By Rachel Jacobi, News Editor
The Beren Constitutional Council rejected the case brought by the YU Alliance, formerly called the YU Pride Alliance, against SCWSC for discriminatory action. The YU Alliance has issued a press release in response to the council’s decision, stating:
“The YU Alliance is immensely disappointed by the Beren Constitutional Council refusing to hear our case. We believe that SCWSC giving alternative treatment to The YU Alliance because of the fact that it serves LGBTQ students is a clear violation of the Beren Campus Constitution, and we believe that our report to the New York City Commission on Human Rights about discrimination by Yeshiva University is irrelevant to internal student life matters and the Beren Constitution. By declining to enforce the non-discrimination article of the Beren Constitution, the Constitutional Council has rendered that article effectively meaningless. While we recognize and appreciate that the Constitutional Council has the right to decline to hear cases, we feel that by doing so here it has let the student body down.”
This is the latest episode to unfold in a series of events regarding the development of the YU Alliance club status for the YU LGBTQ+ and allied community. Earlier this month, the YU Observer reported that the undergraduate student council presidents abstained from voting on the LGBTQ+ club in an unprecedented move. This has led to the filing of an unofficial claim of discrimination by the YU Alliance against YU with the New York City Commission on Human Rights.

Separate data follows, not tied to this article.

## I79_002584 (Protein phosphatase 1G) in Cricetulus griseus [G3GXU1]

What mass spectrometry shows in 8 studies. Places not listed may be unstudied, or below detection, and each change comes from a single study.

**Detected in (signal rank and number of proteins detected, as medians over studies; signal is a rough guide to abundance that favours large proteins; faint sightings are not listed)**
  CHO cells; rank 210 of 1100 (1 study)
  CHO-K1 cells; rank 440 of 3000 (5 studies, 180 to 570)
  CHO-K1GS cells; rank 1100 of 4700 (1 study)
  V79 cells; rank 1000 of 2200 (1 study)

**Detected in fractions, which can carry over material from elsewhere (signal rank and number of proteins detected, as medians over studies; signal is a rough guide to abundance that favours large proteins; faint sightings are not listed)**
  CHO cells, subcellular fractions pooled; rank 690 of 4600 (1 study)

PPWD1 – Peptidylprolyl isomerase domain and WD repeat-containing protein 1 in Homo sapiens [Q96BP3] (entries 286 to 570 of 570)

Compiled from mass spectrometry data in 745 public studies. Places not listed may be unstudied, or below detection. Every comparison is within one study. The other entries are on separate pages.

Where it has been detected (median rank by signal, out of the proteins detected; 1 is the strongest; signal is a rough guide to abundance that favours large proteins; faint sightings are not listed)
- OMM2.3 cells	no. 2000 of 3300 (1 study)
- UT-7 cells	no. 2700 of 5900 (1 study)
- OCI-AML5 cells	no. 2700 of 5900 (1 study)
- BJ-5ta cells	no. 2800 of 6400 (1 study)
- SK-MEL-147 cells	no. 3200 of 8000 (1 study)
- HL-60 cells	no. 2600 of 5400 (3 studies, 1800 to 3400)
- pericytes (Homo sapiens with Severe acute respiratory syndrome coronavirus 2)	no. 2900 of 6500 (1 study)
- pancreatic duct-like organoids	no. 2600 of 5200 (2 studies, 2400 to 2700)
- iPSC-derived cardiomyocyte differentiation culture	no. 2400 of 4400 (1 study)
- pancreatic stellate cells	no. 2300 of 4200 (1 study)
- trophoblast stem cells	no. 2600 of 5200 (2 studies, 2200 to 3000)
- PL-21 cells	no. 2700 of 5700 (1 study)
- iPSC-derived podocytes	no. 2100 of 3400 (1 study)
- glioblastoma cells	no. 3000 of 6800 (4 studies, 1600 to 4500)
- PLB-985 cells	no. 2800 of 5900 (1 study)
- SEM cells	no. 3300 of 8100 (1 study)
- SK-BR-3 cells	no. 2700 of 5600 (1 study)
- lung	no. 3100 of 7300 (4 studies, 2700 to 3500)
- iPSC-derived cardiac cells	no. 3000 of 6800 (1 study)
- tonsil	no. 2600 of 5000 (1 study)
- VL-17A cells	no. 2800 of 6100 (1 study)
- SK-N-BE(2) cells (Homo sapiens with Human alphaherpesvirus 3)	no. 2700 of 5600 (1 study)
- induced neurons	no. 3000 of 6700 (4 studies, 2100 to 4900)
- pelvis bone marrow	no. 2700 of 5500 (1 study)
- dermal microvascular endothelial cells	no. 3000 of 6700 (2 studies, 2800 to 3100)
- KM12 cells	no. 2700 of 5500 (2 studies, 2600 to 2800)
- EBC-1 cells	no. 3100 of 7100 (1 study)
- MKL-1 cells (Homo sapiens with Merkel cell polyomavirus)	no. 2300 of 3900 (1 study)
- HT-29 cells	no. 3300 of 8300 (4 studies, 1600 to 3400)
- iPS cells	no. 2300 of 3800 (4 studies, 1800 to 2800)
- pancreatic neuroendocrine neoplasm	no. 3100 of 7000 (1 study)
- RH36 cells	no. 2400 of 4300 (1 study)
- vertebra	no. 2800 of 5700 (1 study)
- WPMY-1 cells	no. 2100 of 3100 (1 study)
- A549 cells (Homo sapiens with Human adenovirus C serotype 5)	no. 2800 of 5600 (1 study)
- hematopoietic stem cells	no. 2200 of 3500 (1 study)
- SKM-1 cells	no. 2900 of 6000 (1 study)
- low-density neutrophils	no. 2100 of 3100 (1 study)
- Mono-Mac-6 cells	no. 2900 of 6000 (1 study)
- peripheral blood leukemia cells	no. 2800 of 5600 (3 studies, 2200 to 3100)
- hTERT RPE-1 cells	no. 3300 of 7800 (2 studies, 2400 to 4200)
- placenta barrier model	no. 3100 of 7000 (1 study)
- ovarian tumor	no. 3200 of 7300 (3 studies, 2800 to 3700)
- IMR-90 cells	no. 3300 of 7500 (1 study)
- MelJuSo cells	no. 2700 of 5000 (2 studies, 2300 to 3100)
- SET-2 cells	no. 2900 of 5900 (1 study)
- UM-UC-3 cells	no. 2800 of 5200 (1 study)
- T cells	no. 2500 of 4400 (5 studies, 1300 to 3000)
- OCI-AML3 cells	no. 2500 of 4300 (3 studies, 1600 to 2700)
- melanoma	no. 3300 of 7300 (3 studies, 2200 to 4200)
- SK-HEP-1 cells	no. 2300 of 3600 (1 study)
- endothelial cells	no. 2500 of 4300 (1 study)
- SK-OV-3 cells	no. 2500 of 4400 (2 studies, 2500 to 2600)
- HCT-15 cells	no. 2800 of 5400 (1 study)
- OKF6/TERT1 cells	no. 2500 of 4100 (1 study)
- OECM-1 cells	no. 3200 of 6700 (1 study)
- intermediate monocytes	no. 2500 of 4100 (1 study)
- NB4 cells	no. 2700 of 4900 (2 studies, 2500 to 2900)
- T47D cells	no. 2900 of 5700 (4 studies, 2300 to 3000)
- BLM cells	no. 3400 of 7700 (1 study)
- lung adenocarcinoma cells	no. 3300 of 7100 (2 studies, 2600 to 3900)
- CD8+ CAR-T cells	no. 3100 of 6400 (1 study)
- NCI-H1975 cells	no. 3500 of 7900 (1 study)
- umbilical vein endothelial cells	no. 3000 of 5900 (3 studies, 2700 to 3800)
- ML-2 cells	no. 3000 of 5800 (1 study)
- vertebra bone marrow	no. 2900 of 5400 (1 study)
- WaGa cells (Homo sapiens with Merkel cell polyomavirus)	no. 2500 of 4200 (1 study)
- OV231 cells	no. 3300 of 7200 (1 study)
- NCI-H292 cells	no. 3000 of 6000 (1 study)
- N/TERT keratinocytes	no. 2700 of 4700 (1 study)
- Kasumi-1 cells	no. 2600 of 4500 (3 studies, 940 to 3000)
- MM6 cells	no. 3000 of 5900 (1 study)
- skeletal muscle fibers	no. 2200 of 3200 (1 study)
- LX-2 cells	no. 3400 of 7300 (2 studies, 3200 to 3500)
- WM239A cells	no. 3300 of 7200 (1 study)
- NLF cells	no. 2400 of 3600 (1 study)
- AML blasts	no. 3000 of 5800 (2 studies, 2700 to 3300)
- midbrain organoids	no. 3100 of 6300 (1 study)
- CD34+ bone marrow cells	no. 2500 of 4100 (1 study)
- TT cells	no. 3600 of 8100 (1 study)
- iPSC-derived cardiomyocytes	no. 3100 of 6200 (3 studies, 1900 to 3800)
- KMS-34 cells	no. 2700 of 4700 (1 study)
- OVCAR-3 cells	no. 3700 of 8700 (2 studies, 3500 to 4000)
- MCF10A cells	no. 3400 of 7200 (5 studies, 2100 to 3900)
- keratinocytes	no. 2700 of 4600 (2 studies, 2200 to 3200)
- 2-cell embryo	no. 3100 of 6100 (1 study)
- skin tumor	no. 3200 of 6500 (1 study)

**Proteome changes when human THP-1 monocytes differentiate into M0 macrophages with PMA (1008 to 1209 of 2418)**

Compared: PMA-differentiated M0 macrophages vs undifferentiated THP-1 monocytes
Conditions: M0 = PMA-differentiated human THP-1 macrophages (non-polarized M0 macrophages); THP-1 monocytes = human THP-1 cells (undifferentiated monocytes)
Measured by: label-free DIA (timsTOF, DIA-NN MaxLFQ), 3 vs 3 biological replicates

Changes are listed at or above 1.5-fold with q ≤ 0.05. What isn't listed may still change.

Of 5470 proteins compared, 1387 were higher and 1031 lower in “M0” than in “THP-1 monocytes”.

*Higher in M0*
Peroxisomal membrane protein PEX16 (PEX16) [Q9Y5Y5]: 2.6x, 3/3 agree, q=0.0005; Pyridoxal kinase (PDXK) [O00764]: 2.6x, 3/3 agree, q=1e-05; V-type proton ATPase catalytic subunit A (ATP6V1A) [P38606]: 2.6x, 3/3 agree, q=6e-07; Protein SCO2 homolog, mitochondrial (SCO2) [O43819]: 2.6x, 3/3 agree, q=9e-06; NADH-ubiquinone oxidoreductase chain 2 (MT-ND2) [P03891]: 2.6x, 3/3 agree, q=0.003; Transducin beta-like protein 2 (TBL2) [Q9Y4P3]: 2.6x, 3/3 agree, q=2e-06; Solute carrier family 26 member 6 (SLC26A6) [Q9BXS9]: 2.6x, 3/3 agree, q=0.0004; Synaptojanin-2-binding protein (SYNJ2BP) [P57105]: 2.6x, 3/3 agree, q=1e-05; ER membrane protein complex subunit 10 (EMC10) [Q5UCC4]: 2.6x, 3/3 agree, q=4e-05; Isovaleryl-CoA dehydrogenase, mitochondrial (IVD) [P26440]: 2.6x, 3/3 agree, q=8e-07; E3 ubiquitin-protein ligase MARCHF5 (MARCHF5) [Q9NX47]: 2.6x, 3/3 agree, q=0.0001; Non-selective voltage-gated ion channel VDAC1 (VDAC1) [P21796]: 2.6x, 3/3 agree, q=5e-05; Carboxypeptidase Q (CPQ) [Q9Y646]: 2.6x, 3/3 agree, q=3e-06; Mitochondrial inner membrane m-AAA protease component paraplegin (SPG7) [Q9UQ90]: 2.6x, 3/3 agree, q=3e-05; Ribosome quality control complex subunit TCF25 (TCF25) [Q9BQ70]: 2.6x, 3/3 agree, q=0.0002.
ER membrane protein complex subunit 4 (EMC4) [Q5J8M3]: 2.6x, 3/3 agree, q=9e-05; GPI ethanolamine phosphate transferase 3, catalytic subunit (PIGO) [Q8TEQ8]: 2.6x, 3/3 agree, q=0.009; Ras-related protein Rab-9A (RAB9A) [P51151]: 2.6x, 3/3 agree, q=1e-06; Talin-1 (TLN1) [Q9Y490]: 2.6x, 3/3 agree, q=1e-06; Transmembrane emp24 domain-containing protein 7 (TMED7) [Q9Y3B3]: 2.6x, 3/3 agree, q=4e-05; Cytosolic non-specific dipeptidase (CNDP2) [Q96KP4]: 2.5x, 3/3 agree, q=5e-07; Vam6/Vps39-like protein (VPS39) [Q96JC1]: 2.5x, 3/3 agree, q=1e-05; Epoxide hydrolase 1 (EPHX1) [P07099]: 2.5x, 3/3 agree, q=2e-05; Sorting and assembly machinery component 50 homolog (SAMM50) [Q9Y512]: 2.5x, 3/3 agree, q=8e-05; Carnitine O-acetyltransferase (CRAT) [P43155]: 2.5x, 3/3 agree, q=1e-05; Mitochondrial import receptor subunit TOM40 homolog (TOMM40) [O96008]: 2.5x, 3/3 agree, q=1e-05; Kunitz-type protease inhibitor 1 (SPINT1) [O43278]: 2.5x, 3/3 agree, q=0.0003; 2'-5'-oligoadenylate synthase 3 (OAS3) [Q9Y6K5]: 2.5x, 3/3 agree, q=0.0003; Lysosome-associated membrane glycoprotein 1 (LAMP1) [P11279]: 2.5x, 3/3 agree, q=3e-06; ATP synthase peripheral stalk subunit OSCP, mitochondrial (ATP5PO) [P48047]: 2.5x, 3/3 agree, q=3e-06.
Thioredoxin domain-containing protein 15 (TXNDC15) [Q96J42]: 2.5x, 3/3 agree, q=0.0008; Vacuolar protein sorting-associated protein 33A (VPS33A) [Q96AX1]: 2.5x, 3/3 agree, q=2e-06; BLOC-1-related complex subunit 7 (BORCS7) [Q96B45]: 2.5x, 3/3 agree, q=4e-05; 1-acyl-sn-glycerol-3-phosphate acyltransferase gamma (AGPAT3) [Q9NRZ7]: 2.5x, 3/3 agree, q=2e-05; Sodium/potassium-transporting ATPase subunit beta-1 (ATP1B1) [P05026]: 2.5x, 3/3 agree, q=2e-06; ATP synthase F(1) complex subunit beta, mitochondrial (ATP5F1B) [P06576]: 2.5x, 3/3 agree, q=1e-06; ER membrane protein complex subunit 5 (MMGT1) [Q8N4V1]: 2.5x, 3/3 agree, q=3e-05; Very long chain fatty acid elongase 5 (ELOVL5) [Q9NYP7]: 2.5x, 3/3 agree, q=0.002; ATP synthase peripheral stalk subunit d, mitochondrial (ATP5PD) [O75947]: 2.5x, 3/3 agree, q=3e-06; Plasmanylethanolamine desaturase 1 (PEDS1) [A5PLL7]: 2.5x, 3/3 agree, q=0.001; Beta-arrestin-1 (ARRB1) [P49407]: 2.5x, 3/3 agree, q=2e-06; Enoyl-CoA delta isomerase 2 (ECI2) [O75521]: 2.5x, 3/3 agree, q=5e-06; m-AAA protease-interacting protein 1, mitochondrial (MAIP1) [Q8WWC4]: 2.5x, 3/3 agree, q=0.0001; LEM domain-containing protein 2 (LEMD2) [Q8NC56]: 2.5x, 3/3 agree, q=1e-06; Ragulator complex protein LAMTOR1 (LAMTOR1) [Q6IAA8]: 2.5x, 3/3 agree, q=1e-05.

As the reason for its rejection, the Constitutional Council explicitly named the complaint that the YU Alliance filed against Yeshiva University with the New York City Commission on Human Rights. The claim cites the same issue of discrimination against the LGBTQ+ community as the appeal brought to the Beren Constitutional Council. The Council has decided to abstain from this case in favor of letting the matter be settled in the New York City courts.
The Beren Constitutional Council defended its decision, saying that “according to the Beren Constitution, the Constitutional Council has the power to ‘hear and decide questions of constitutionality of any actions taken under the provisions and jurisdiction of [the] Constitution, and have original and appellate jurisdiction over such questions’.”
The Council told the YU Alliance in an email: “Since the New York City courts, rather than the Constitutional Council will ultimately ‘decide’ the merits of your claim, the justices on the Constitutional Council have determined that it would not be appropriate for us to hear the case or issue our own decision….Though this was a difficult conclusion to come to, we feel that the Constitution supports us in this decision. We ask that you recognize it as our final decision and realize it was made by fellow students who thought through all the information we were presented with. We appreciate your attempts to create an inclusive campus and wish you luck moving forward.”
Photo: YU Alliance Logo
Photo Source: YU Alliance